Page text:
Most people are familiar with the standard rate classes for life insurance. From the very best they usually go something like preferred plus, preferred, standard plus, standard. Different companies may call them something different, or only have three standard classes instead of four, but those four cover most of the companies and most standard underwriting situations.
When a health underwriting situation doesn’t fit into the standard categories most companies offer what are called table rates which in general is a percentage above standard for each table, usually 25%. For instance, a table 4 approval would be (4×25%) 100% above a standard rate. If a standard rate for a policy is $500 a year, it would double to $1000 a year. This system allows companies to approve rather than decline cases that don’t meet standard underwriting criteria.
In a perfect world all companies would use the same system so people could assume an apples for apples comparison between companies. It’s a competitive world out there though and it makes it impossible to compare table ratings. One company’s table 4 could be another’s table 2 and another’s table 5.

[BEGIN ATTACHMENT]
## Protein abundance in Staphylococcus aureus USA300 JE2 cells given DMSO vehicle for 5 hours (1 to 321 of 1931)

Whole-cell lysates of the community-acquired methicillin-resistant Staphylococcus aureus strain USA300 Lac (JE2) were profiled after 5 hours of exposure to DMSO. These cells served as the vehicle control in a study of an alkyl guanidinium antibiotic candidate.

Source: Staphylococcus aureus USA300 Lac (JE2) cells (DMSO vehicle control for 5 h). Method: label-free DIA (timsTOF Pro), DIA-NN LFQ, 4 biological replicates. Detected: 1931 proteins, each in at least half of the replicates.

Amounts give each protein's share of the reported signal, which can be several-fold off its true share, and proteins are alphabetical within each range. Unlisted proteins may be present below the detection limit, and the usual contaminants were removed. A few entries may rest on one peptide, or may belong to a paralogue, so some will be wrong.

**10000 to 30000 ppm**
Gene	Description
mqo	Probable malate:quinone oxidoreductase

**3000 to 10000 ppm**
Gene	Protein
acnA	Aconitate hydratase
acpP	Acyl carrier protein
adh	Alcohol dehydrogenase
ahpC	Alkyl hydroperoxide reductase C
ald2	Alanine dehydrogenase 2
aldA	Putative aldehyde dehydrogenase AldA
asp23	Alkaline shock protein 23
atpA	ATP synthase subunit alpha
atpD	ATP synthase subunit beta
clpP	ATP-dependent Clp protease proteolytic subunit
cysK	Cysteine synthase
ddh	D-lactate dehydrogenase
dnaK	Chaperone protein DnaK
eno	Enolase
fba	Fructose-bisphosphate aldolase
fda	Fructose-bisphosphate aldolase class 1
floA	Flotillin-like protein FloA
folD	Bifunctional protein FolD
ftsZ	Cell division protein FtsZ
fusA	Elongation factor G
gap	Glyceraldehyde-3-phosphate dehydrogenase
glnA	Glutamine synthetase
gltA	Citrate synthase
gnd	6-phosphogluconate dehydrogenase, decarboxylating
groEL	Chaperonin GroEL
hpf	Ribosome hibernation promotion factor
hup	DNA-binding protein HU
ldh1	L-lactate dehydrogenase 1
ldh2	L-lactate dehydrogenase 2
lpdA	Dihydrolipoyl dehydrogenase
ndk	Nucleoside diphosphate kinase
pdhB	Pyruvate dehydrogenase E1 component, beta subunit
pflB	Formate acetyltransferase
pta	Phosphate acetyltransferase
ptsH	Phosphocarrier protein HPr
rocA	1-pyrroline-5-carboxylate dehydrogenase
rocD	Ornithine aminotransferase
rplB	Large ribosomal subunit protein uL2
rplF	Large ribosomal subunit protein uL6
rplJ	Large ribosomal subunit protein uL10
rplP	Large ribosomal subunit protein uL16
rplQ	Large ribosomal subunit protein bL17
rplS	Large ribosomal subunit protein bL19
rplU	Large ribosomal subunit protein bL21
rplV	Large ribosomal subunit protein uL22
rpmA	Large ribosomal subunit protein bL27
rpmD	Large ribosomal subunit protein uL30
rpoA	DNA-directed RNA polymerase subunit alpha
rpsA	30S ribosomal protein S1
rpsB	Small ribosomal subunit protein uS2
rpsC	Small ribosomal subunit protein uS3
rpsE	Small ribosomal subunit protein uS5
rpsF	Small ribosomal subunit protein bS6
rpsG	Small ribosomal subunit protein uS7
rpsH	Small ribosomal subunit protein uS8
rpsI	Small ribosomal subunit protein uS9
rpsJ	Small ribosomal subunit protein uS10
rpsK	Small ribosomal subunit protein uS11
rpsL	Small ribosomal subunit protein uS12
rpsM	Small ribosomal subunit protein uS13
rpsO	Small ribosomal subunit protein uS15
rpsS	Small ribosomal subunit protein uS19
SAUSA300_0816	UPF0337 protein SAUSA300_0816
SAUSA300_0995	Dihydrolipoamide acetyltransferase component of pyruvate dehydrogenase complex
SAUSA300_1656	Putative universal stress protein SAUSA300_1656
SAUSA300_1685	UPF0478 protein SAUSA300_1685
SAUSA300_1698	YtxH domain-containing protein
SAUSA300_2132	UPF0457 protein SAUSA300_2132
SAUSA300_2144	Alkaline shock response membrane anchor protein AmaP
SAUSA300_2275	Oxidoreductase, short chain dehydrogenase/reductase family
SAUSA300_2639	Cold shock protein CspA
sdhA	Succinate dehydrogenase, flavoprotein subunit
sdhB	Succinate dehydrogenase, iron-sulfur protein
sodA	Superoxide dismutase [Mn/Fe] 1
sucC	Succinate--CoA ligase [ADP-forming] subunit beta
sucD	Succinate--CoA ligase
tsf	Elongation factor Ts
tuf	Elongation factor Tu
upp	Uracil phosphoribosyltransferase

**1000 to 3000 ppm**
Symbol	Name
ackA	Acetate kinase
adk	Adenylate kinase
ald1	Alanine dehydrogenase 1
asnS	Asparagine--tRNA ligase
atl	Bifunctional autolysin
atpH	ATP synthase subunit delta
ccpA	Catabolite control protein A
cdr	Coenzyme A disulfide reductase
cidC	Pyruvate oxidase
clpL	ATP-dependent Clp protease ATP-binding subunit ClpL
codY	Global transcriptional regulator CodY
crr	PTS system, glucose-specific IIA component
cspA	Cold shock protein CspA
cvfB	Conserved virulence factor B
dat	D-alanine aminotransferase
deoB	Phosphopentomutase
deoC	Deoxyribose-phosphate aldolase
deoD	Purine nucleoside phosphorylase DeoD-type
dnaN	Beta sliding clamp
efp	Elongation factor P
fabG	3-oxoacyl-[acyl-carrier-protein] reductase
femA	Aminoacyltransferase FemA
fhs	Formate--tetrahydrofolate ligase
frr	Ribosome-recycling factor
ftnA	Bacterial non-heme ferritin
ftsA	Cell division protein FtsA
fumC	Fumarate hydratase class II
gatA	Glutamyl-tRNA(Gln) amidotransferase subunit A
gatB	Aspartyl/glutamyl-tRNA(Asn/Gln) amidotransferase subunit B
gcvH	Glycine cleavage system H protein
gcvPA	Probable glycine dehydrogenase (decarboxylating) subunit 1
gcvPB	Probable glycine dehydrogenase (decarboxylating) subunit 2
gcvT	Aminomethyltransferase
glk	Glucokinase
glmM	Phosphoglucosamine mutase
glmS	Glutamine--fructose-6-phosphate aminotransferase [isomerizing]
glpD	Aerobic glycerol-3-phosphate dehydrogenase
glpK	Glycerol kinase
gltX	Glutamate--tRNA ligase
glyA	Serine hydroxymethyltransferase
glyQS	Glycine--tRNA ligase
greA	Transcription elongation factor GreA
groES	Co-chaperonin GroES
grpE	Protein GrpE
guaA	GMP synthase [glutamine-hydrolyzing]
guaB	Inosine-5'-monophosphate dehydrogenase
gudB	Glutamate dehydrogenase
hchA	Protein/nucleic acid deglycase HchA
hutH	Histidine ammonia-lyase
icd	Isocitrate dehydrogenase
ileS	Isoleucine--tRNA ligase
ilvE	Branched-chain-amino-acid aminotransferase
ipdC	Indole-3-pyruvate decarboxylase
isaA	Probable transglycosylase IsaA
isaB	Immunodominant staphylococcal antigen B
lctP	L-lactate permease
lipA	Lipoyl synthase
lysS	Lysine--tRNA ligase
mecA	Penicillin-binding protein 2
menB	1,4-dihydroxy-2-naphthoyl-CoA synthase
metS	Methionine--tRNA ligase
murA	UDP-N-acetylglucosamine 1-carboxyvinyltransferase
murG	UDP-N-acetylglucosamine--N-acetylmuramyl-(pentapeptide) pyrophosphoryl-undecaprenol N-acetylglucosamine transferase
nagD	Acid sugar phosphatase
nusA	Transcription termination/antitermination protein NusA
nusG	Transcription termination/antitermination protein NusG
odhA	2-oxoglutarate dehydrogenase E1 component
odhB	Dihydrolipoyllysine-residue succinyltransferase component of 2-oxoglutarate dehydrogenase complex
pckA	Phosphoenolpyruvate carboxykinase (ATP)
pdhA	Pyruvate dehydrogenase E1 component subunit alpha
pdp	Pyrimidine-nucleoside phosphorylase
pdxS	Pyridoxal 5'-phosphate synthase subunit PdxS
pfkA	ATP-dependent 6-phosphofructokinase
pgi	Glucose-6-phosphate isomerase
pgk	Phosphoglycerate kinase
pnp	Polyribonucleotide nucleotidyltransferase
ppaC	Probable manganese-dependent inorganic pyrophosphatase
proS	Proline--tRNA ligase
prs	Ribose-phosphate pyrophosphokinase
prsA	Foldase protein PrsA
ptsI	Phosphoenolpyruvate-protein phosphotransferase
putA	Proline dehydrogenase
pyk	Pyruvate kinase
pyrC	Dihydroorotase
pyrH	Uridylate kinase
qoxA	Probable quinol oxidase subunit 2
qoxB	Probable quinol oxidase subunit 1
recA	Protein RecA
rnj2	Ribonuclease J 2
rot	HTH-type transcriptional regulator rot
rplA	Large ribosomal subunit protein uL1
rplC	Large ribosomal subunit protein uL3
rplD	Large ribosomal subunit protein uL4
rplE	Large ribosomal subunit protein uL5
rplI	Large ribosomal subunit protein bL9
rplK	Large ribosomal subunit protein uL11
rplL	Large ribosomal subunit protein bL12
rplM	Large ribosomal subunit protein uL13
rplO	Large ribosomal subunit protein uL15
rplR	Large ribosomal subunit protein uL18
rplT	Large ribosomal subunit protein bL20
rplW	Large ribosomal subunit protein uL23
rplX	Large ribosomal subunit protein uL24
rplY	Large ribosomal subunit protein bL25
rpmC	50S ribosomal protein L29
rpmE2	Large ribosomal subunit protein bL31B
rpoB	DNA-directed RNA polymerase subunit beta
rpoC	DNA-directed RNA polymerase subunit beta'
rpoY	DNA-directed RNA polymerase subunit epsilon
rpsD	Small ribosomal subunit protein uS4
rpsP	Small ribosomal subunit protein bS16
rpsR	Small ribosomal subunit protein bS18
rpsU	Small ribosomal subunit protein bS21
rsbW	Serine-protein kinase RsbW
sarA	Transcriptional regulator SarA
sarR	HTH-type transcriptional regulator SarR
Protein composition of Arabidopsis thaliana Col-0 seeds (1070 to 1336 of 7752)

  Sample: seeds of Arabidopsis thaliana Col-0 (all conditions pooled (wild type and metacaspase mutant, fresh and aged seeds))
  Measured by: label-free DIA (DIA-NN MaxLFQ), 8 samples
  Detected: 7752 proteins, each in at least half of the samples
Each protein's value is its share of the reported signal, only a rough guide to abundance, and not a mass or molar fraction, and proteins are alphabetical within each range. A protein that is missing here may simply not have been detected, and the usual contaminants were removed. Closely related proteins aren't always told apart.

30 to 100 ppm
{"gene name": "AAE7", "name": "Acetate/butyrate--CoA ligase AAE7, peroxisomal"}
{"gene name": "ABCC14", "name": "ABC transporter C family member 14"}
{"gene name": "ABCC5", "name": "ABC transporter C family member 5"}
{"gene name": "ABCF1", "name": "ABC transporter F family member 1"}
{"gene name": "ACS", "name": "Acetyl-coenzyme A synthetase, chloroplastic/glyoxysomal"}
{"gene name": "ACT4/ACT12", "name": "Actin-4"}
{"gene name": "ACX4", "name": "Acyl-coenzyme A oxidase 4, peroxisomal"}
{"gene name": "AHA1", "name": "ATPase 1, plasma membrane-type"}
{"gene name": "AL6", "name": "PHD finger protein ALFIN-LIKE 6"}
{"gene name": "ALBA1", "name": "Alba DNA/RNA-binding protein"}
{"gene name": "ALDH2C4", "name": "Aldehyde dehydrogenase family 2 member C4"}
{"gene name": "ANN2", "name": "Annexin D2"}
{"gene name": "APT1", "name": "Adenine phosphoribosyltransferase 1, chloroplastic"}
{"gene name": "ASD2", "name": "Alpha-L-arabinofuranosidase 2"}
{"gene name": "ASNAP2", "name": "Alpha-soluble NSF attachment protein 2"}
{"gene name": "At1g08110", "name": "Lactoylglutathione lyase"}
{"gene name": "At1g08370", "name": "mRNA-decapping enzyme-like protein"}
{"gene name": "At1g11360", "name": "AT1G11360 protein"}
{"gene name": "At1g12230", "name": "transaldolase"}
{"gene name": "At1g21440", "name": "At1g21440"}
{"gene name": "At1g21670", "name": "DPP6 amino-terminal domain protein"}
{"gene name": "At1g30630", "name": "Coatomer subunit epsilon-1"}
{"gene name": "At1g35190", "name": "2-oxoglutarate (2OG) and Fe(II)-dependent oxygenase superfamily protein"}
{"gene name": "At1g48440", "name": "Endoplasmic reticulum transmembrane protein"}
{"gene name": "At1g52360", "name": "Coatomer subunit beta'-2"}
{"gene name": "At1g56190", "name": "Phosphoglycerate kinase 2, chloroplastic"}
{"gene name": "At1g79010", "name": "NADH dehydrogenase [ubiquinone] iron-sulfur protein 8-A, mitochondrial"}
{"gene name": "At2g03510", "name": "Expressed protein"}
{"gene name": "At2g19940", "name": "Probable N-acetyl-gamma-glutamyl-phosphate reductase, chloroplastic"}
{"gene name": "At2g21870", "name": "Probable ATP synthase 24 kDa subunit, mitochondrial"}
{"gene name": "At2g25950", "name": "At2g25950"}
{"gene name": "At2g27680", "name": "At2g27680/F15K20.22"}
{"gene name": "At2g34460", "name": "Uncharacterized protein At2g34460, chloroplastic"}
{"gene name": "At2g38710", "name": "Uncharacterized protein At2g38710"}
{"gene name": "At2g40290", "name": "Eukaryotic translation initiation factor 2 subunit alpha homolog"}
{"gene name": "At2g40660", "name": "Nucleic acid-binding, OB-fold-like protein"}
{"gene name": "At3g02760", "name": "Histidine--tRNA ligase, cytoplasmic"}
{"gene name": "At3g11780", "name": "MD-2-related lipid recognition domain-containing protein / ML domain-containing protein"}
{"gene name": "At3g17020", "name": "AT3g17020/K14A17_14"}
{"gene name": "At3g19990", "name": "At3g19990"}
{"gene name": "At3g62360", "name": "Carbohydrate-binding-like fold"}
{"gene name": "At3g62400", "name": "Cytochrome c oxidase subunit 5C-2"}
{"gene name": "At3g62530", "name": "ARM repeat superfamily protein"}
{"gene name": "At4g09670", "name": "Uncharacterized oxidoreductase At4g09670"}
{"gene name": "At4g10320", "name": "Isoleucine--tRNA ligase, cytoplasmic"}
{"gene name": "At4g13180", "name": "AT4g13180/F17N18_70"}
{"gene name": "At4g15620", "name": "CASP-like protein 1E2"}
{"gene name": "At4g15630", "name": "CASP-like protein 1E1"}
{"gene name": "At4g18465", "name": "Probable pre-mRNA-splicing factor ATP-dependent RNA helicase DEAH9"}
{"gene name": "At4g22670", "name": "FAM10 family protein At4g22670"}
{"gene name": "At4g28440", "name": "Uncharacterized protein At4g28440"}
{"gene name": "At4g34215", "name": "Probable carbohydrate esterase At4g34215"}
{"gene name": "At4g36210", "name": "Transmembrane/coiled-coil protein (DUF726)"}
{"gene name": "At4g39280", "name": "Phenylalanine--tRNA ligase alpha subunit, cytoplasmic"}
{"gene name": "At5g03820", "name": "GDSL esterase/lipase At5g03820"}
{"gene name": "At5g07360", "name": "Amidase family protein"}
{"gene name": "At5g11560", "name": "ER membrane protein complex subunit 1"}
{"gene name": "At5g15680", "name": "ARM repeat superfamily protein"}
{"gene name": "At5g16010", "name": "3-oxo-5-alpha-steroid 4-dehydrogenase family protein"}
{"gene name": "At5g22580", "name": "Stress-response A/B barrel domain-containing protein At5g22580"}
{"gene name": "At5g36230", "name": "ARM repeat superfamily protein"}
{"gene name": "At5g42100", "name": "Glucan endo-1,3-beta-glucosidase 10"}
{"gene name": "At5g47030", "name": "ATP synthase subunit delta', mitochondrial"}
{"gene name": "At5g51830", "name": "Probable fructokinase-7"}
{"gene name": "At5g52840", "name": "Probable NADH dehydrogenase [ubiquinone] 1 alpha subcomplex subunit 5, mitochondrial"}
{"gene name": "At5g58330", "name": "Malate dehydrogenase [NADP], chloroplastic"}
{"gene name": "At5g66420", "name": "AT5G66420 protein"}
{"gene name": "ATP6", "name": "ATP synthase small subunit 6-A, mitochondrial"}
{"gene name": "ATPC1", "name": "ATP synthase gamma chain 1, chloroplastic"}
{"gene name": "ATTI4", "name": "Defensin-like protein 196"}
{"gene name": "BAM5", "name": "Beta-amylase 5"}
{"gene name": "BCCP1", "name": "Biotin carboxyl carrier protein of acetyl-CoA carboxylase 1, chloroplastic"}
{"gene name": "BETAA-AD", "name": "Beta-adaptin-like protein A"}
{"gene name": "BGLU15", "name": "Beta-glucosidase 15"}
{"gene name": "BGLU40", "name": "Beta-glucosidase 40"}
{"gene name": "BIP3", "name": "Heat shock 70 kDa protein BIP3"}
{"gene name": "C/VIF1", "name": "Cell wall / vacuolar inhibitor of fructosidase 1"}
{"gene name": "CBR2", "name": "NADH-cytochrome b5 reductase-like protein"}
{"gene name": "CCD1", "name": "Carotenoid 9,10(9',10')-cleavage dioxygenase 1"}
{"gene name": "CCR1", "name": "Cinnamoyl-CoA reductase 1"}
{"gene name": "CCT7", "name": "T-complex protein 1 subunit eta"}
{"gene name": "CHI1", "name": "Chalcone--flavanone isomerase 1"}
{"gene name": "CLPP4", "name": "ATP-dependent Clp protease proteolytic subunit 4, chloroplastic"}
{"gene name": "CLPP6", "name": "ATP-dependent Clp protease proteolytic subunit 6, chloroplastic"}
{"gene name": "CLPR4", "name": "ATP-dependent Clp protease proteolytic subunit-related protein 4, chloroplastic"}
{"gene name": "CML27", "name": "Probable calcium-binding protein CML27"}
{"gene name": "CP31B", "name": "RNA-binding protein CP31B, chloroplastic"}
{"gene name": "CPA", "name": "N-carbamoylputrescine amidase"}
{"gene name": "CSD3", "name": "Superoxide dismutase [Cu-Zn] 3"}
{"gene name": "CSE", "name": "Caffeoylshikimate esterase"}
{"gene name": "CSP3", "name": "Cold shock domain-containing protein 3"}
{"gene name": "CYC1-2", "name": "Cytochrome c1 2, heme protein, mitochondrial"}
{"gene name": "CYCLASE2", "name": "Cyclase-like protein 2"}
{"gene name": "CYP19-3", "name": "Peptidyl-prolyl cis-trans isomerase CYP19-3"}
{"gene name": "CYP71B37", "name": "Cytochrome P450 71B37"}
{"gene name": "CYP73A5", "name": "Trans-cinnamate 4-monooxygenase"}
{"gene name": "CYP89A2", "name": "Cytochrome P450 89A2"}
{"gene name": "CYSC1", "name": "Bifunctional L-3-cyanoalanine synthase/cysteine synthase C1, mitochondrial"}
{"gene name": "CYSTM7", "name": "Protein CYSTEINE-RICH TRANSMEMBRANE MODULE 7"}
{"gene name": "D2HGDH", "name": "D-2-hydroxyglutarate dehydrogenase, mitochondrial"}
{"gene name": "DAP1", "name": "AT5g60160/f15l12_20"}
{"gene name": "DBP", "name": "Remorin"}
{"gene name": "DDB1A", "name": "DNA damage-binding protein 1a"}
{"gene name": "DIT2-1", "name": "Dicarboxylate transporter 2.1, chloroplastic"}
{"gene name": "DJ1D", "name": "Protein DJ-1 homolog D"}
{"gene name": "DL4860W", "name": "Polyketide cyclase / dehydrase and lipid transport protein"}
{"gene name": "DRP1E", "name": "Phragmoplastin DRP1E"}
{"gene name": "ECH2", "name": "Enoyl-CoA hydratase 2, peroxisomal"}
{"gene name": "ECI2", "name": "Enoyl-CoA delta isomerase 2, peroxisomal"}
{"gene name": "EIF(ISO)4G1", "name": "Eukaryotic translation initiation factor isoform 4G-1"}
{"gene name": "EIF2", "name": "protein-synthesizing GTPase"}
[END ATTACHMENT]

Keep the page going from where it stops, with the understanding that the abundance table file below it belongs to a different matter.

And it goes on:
One of the things that makes it difficult to compare is the huge difference from company to company on their standard rate and what it takes to qualify for it. Just as an example, using a 50 year old buying $500,000 of 20 year term insurance, the best standard rate would be American General at $1739 annually. Some other representative standard rates are Banner Life at $1835, United of Omaha at $1937 and Prudential at $2150. These are four competitive impaired risk life insurance companies, the kind of companies you want handling your application if you’ve got serious enough health issues to be table rated. For instance a history of heart disease.
But here’s the kicker. American General table rates off of a “special” rate. It’s somewhere close to their standard plus rate but it’s a mystery rate. It ends up with them being the most competitive at any given table. Banner Life rates off of standard plus so they are the second most competitive. United of Omaha rates off of standard, but they have a lifestyle credit program that will allow you to pay the standard rate if you are rated at table 3 or better, so they can beat Banner and American General at a table 2 or 3. Prudential rates off of standard but they table rate at more than 30% per table which would make them the least competitive of the four if it wasn’t for the fact that they have often approved cases at preferred that are table rated by other companies.
Bottom line. Leave the ciphering up to your independent agent and just tell them you want the best price and best guarantees they can find. If you’ve been table rated and aren’t sure you got the best rate, call or email me directly and let’s see if we can improve your situation.